Introduction: Athletes are at increased risk of disordered eating compared to non-athletes. Inspired by previous investigation into quantitative work on an etiological model of disordered eating in athletes, the current study aimed to explore a problematic aspect of the model: athletes’ lived experiences of social and sport pressures in relation to the onset of disordered eating and differing eating behaviors.
Methods: Nine (N = 9) male and female athletes representing a range of endurance sports took part in semi-structured interviews. Thematic analysis was utilized.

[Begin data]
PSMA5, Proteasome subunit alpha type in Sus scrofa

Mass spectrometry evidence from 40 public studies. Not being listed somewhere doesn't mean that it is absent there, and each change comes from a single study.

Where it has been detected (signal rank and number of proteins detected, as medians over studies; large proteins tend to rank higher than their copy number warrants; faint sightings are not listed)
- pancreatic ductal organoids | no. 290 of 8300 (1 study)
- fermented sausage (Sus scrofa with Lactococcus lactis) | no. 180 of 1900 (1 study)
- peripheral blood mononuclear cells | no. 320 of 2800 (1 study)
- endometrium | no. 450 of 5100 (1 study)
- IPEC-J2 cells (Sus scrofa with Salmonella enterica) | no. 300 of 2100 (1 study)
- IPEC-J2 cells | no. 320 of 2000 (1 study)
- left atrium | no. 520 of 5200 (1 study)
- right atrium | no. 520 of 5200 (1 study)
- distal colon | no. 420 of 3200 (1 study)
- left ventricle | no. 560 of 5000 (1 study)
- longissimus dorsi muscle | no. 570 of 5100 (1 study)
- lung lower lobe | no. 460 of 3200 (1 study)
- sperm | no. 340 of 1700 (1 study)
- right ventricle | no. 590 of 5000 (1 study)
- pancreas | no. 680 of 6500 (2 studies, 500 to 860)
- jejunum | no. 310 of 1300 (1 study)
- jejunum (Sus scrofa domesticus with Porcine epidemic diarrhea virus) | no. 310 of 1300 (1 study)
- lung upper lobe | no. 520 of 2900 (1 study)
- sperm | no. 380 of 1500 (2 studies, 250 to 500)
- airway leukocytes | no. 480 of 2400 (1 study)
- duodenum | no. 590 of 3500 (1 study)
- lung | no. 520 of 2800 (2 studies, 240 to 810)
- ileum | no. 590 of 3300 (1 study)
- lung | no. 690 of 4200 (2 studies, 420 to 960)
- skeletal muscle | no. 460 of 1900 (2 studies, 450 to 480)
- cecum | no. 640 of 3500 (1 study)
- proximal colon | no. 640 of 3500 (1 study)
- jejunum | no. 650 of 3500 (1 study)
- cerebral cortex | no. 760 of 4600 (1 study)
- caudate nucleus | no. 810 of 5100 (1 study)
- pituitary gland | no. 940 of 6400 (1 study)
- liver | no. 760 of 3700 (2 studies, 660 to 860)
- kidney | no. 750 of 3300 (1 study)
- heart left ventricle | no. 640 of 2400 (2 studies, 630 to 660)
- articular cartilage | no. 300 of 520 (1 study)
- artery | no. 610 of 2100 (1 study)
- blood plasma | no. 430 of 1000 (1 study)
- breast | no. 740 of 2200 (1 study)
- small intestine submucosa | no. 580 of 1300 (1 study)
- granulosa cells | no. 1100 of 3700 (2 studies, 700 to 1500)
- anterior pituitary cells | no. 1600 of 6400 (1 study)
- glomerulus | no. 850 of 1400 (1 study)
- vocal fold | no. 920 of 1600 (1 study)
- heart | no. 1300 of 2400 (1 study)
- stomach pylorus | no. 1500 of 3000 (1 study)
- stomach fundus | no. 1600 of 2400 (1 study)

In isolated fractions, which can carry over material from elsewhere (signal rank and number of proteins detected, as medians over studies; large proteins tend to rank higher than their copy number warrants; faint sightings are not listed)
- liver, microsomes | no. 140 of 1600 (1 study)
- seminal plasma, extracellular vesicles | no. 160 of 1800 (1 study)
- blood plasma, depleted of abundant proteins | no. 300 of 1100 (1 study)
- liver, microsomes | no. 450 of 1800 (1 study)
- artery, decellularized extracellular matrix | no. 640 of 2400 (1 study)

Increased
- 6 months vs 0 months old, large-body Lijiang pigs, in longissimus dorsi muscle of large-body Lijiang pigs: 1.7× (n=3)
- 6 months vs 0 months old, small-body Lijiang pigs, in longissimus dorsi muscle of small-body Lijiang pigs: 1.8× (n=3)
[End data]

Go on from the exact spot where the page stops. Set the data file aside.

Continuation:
Analysis: Analysis revealed two main themes each with two corresponding subthemes (1) Conflating physical appearance and sporting ability with the subthemes of (1a) social comparison in a sporting world and (1b) societal notions of “the athlete body” and (2) Living as an athlete with the corresponding subthemes of (2a) discipline and sacrifice and (2b) the balancing act.
Discussion: It is the complex interaction between societal expectations as lived out in social messages and comparisons, and sport pressures that contributes to the development of disordered eating behaviors. These findings suggest that prevention and treatment of disordered eating in athletes can be applied from those already established in non-sporting realm.